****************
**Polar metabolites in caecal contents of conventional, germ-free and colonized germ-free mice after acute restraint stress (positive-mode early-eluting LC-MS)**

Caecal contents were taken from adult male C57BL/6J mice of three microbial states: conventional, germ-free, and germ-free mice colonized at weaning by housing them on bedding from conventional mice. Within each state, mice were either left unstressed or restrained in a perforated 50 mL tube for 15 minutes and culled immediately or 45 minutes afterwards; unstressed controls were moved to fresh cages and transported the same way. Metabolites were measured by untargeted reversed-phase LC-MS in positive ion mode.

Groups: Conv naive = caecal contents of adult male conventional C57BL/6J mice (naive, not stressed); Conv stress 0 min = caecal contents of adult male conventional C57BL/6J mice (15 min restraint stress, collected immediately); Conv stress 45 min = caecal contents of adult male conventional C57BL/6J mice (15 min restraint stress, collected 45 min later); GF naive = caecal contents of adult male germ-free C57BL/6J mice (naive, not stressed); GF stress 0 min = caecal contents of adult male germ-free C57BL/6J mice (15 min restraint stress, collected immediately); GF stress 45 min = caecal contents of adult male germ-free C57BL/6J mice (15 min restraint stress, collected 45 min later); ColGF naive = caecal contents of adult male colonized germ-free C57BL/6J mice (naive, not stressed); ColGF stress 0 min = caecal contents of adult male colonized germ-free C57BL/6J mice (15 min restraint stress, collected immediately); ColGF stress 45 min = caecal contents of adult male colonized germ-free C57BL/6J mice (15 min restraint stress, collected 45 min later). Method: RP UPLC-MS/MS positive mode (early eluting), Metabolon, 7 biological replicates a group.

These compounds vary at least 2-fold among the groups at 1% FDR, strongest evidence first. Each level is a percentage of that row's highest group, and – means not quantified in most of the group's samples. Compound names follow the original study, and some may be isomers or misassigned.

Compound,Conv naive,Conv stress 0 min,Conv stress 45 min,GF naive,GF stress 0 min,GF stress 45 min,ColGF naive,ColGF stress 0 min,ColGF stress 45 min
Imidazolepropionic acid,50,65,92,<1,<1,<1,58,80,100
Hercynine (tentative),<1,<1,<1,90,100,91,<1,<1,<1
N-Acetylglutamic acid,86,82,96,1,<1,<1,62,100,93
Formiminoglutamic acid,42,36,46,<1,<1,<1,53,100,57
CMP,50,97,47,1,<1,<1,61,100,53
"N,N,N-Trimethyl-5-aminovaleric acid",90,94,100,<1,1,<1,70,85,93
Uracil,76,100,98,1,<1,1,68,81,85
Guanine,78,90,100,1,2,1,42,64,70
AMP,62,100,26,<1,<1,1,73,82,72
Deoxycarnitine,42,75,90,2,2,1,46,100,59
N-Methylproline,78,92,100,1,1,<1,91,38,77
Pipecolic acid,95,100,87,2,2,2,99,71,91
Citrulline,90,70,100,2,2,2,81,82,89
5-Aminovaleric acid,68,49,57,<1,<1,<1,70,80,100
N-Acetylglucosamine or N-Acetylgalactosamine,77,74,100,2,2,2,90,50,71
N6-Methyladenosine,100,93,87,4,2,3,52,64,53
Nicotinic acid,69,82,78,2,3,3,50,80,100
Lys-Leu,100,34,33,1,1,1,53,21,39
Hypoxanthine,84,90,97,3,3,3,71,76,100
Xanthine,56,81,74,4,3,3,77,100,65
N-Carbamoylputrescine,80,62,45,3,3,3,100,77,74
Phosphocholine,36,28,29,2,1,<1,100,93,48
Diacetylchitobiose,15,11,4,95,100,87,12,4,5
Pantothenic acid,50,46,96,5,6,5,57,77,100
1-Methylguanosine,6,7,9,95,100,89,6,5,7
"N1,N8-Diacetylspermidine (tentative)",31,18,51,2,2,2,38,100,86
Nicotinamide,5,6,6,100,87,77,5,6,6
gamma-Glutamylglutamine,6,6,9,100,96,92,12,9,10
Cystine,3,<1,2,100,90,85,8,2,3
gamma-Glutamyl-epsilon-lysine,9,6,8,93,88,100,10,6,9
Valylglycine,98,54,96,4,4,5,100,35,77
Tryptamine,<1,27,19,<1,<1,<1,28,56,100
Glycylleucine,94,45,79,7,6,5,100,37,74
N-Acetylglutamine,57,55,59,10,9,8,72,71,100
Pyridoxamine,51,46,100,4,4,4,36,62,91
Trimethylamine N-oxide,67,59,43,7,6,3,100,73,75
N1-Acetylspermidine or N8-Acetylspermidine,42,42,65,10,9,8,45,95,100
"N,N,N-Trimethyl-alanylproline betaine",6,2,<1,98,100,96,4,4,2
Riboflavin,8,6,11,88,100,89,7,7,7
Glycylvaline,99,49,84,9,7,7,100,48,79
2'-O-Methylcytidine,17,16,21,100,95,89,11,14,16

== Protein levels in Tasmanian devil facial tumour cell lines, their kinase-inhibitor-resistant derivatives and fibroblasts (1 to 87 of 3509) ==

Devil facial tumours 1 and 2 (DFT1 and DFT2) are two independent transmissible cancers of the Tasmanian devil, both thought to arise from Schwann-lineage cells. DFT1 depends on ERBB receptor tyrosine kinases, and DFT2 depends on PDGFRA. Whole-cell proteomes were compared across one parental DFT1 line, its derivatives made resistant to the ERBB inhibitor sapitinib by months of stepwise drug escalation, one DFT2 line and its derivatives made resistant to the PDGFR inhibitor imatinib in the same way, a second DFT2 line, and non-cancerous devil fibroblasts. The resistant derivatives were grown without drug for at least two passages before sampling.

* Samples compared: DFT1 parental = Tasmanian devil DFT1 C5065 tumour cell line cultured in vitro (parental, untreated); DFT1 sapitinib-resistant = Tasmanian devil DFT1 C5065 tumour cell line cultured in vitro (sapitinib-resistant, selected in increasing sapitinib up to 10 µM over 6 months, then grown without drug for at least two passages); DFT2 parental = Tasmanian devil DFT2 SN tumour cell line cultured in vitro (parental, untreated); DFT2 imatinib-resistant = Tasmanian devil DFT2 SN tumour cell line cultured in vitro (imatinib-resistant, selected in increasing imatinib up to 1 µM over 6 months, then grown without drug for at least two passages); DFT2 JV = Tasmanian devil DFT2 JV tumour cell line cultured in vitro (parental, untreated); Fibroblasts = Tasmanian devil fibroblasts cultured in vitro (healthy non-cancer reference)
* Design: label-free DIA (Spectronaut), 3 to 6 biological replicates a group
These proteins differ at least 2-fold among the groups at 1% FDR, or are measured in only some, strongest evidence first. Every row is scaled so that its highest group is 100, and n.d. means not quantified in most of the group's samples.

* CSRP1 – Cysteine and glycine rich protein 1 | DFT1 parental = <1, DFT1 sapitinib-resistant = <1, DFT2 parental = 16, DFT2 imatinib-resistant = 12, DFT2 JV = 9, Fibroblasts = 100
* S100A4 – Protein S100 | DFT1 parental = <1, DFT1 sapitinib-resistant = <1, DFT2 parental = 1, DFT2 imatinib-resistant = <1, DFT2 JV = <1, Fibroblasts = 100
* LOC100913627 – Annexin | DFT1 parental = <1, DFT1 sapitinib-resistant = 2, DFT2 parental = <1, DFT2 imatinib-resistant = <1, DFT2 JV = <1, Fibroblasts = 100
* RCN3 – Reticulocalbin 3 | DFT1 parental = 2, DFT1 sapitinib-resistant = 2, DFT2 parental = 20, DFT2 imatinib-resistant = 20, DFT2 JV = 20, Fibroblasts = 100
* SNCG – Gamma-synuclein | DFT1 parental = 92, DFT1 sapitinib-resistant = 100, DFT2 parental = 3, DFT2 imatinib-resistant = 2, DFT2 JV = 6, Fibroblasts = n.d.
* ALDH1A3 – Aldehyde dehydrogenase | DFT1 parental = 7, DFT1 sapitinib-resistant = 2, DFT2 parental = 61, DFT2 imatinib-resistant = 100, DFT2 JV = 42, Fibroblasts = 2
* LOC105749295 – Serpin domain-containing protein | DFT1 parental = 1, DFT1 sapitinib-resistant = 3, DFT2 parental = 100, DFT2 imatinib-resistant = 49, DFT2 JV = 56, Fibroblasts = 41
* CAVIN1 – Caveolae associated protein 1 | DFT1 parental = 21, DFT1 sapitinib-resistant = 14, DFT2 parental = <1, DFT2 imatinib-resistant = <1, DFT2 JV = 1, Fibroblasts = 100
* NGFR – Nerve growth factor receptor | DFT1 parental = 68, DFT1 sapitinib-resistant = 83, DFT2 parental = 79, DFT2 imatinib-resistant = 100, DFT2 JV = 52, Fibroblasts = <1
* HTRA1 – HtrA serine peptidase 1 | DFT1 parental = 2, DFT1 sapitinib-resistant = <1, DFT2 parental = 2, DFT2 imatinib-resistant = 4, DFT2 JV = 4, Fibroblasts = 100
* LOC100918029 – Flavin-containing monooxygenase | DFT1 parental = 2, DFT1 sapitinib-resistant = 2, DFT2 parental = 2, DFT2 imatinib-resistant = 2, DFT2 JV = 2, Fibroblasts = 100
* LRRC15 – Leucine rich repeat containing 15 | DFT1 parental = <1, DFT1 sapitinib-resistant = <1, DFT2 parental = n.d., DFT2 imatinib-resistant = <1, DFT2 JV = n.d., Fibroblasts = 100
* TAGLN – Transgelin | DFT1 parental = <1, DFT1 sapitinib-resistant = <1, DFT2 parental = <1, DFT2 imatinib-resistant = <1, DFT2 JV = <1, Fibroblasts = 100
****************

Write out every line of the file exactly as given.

**Polar metabolites in caecal contents of conventional, germ-free and colonized germ-free mice after acute restraint stress (positive-mode early-eluting LC-MS)**

Caecal contents were taken from adult male C57BL/6J mice of three microbial states: conventional, germ-free, and germ-free mice colonized at weaning by housing them on bedding from conventional mice. Within each state, mice were either left unstressed or restrained in a perforated 50 mL tube for 15 minutes and culled immediately or 45 minutes afterwards; unstressed controls were moved to fresh cages and transported the same way. Metabolites were measured by untargeted reversed-phase LC-MS in positive ion mode.

Groups: Conv naive = caecal contents of adult male conventional C57BL/6J mice (naive, not stressed); Conv stress 0 min = caecal contents of adult male conventional C57BL/6J mice (15 min restraint stress, collected immediately); Conv stress 45 min = caecal contents of adult male conventional C57BL/6J mice (15 min restraint stress, collected 45 min later); GF naive = caecal contents of adult male germ-free C57BL/6J mice (naive, not stressed); GF stress 0 min = caecal contents of adult male germ-free C57BL/6J mice (15 min restraint stress, collected immediately); GF stress 45 min = caecal contents of adult male germ-free C57BL/6J mice (15 min restraint stress, collected 45 min later); ColGF naive = caecal contents of adult male colonized germ-free C57BL/6J mice (naive, not stressed); ColGF stress 0 min = caecal contents of adult male colonized germ-free C57BL/6J mice (15 min restraint stress, collected immediately); ColGF stress 45 min = caecal contents of adult male colonized germ-free C57BL/6J mice (15 min restraint stress, collected 45 min later). Method: RP UPLC-MS/MS positive mode (early eluting), Metabolon, 7 biological replicates a group.

These compounds vary at least 2-fold among the groups at 1% FDR, strongest evidence first. Each level is a percentage of that row's highest group, and – means not quantified in most of the group's samples. Compound names follow the original study, and some may be isomers or misassigned.

Compound,Conv naive,Conv stress 0 min,Conv stress 45 min,GF naive,GF stress 0 min,GF stress 45 min,ColGF naive,ColGF stress 0 min,ColGF stress 45 min
Imidazolepropionic acid,50,65,92,<1,<1,<1,58,80,100
Hercynine (tentative),<1,<1,<1,90,100,91,<1,<1,<1
N-Acetylglutamic acid,86,82,96,1,<1,<1,62,100,93
Formiminoglutamic acid,42,36,46,<1,<1,<1,53,100,57
CMP,50,97,47,1,<1,<1,61,100,53
"N,N,N-Trimethyl-5-aminovaleric acid",90,94,100,<1,1,<1,70,85,93
Uracil,76,100,98,1,<1,1,68,81,85
Guanine,78,90,100,1,2,1,42,64,70
AMP,62,100,26,<1,<1,1,73,82,72
Deoxycarnitine,42,75,90,2,2,1,46,100,59
N-Methylproline,78,92,100,1,1,<1,91,38,77
Pipecolic acid,95,100,87,2,2,2,99,71,91
Citrulline,90,70,100,2,2,2,81,82,89
5-Aminovaleric acid,68,49,57,<1,<1,<1,70,80,100
N-Acetylglucosamine or N-Acetylgalactosamine,77,74,100,2,2,2,90,50,71
N6-Methyladenosine,100,93,87,4,2,3,52,64,53
Nicotinic acid,69,82,78,2,3,3,50,80,100
Lys-Leu,100,34,33,1,1,1,53,21,39
Hypoxanthine,84,90,97,3,3,3,71,76,100
Xanthine,56,81,74,4,3,3,77,100,65
N-Carbamoylputrescine,80,62,45,3,3,3,100,77,74
Phosphocholine,36,28,29,2,1,<1,100,93,48
Diacetylchitobiose,15,11,4,95,100,87,12,4,5
Pantothenic acid,50,46,96,5,6,5,57,77,100
1-Methylguanosine,6,7,9,95,100,89,6,5,7
"N1,N8-Diacetylspermidine (tentative)",31,18,51,2,2,2,38,100,86
Nicotinamide,5,6,6,100,87,77,5,6,6
gamma-Glutamylglutamine,6,6,9,100,96,92,12,9,10
Cystine,3,<1,2,100,90,85,8,2,3
gamma-Glutamyl-epsilon-lysine,9,6,8,93,88,100,10,6,9
Valylglycine,98,54,96,4,4,5,100,35,77
Tryptamine,<1,27,19,<1,<1,<1,28,56,100
Glycylleucine,94,45,79,7,6,5,100,37,74
N-Acetylglutamine,57,55,59,10,9,8,72,71,100
Pyridoxamine,51,46,100,4,4,4,36,62,91
Trimethylamine N-oxide,67,59,43,7,6,3,100,73,75
N1-Acetylspermidine or N8-Acetylspermidine,42,42,65,10,9,8,45,95,100
"N,N,N-Trimethyl-alanylproline betaine",6,2,<1,98,100,96,4,4,2
Riboflavin,8,6,11,88,100,89,7,7,7
Glycylvaline,99,49,84,9,7,7,100,48,79
2'-O-Methylcytidine,17,16,21,100,95,89,11,14,16

== Protein levels in Tasmanian devil facial tumour cell lines, their kinase-inhibitor-resistant derivatives and fibroblasts (1 to 87 of 3509) ==

Devil facial tumours 1 and 2 (DFT1 and DFT2) are two independent transmissible cancers of the Tasmanian devil, both thought to arise from Schwann-lineage cells. DFT1 depends on ERBB receptor tyrosine kinases, and DFT2 depends on PDGFRA. Whole-cell proteomes were compared across one parental DFT1 line, its derivatives made resistant to the ERBB inhibitor sapitinib by months of stepwise drug escalation, one DFT2 line and its derivatives made resistant to the PDGFR inhibitor imatinib in the same way, a second DFT2 line, and non-cancerous devil fibroblasts. The resistant derivatives were grown without drug for at least two passages before sampling.

* Samples compared: DFT1 parental = Tasmanian devil DFT1 C5065 tumour cell line cultured in vitro (parental, untreated); DFT1 sapitinib-resistant = Tasmanian devil DFT1 C5065 tumour cell line cultured in vitro (sapitinib-resistant, selected in increasing sapitinib up to 10 µM over 6 months, then grown without drug for at least two passages); DFT2 parental = Tasmanian devil DFT2 SN tumour cell line cultured in vitro (parental, untreated); DFT2 imatinib-resistant = Tasmanian devil DFT2 SN tumour cell line cultured in vitro (imatinib-resistant, selected in increasing imatinib up to 1 µM over 6 months, then grown without drug for at least two passages); DFT2 JV = Tasmanian devil DFT2 JV tumour cell line cultured in vitro (parental, untreated); Fibroblasts = Tasmanian devil fibroblasts cultured in vitro (healthy non-cancer reference)
* Design: label-free DIA (Spectronaut), 3 to 6 biological replicates a group
These proteins differ at least 2-fold among the groups at 1% FDR, or are measured in only some, strongest evidence first. Every row is scaled so that its highest group is 100, and n.d. means not quantified in most of the group's samples.

* CSRP1 – Cysteine and glycine rich protein 1 | DFT1 parental = <1, DFT1 sapitinib-resistant = <1, DFT2 parental = 16, DFT2 imatinib-resistant = 12, DFT2 JV = 9, Fibroblasts = 100
* S100A4 – Protein S100 | DFT1 parental = <1, DFT1 sapitinib-resistant = <1, DFT2 parental = 1, DFT2 imatinib-resistant = <1, DFT2 JV = <1, Fibroblasts = 100
* LOC100913627 – Annexin | DFT1 parental = <1, DFT1 sapitinib-resistant = 2, DFT2 parental = <1, DFT2 imatinib-resistant = <1, DFT2 JV = <1, Fibroblasts = 100
* RCN3 – Reticulocalbin 3 | DFT1 parental = 2, DFT1 sapitinib-resistant = 2, DFT2 parental = 20, DFT2 imatinib-resistant = 20, DFT2 JV = 20, Fibroblasts = 100
* SNCG – Gamma-synuclein | DFT1 parental = 92, DFT1 sapitinib-resistant = 100, DFT2 parental = 3, DFT2 imatinib-resistant = 2, DFT2 JV = 6, Fibroblasts = n.d.
* ALDH1A3 – Aldehyde dehydrogenase | DFT1 parental = 7, DFT1 sapitinib-resistant = 2, DFT2 parental = 61, DFT2 imatinib-resistant = 100, DFT2 JV = 42, Fibroblasts = 2
* LOC105749295 – Serpin domain-containing protein | DFT1 parental = 1, DFT1 sapitinib-resistant = 3, DFT2 parental = 100, DFT2 imatinib-resistant = 49, DFT2 JV = 56, Fibroblasts = 41
* CAVIN1 – Caveolae associated protein 1 | DFT1 parental = 21, DFT1 sapitinib-resistant = 14, DFT2 parental = <1, DFT2 imatinib-resistant = <1, DFT2 JV = 1, Fibroblasts = 100
* NGFR – Nerve growth factor receptor | DFT1 parental = 68, DFT1 sapitinib-resistant = 83, DFT2 parental = 79, DFT2 imatinib-resistant = 100, DFT2 JV = 52, Fibroblasts = <1
* HTRA1 – HtrA serine peptidase 1 | DFT1 parental = 2, DFT1 sapitinib-resistant = <1, DFT2 parental = 2, DFT2 imatinib-resistant = 4, DFT2 JV = 4, Fibroblasts = 100
* LOC100918029 – Flavin-containing monooxygenase | DFT1 parental = 2, DFT1 sapitinib-resistant = 2, DFT2 parental = 2, DFT2 imatinib-resistant = 2, DFT2 JV = 2, Fibroblasts = 100
* LRRC15 – Leucine rich repeat containing 15 | DFT1 parental = <1, DFT1 sapitinib-resistant = <1, DFT2 parental = n.d., DFT2 imatinib-resistant = <1, DFT2 JV = n.d., Fibroblasts = 100
* TAGLN – Transgelin | DFT1 parental = <1, DFT1 sapitinib-resistant = <1, DFT2 parental = <1, DFT2 imatinib-resistant = <1, DFT2 JV = <1, Fibroblasts = 100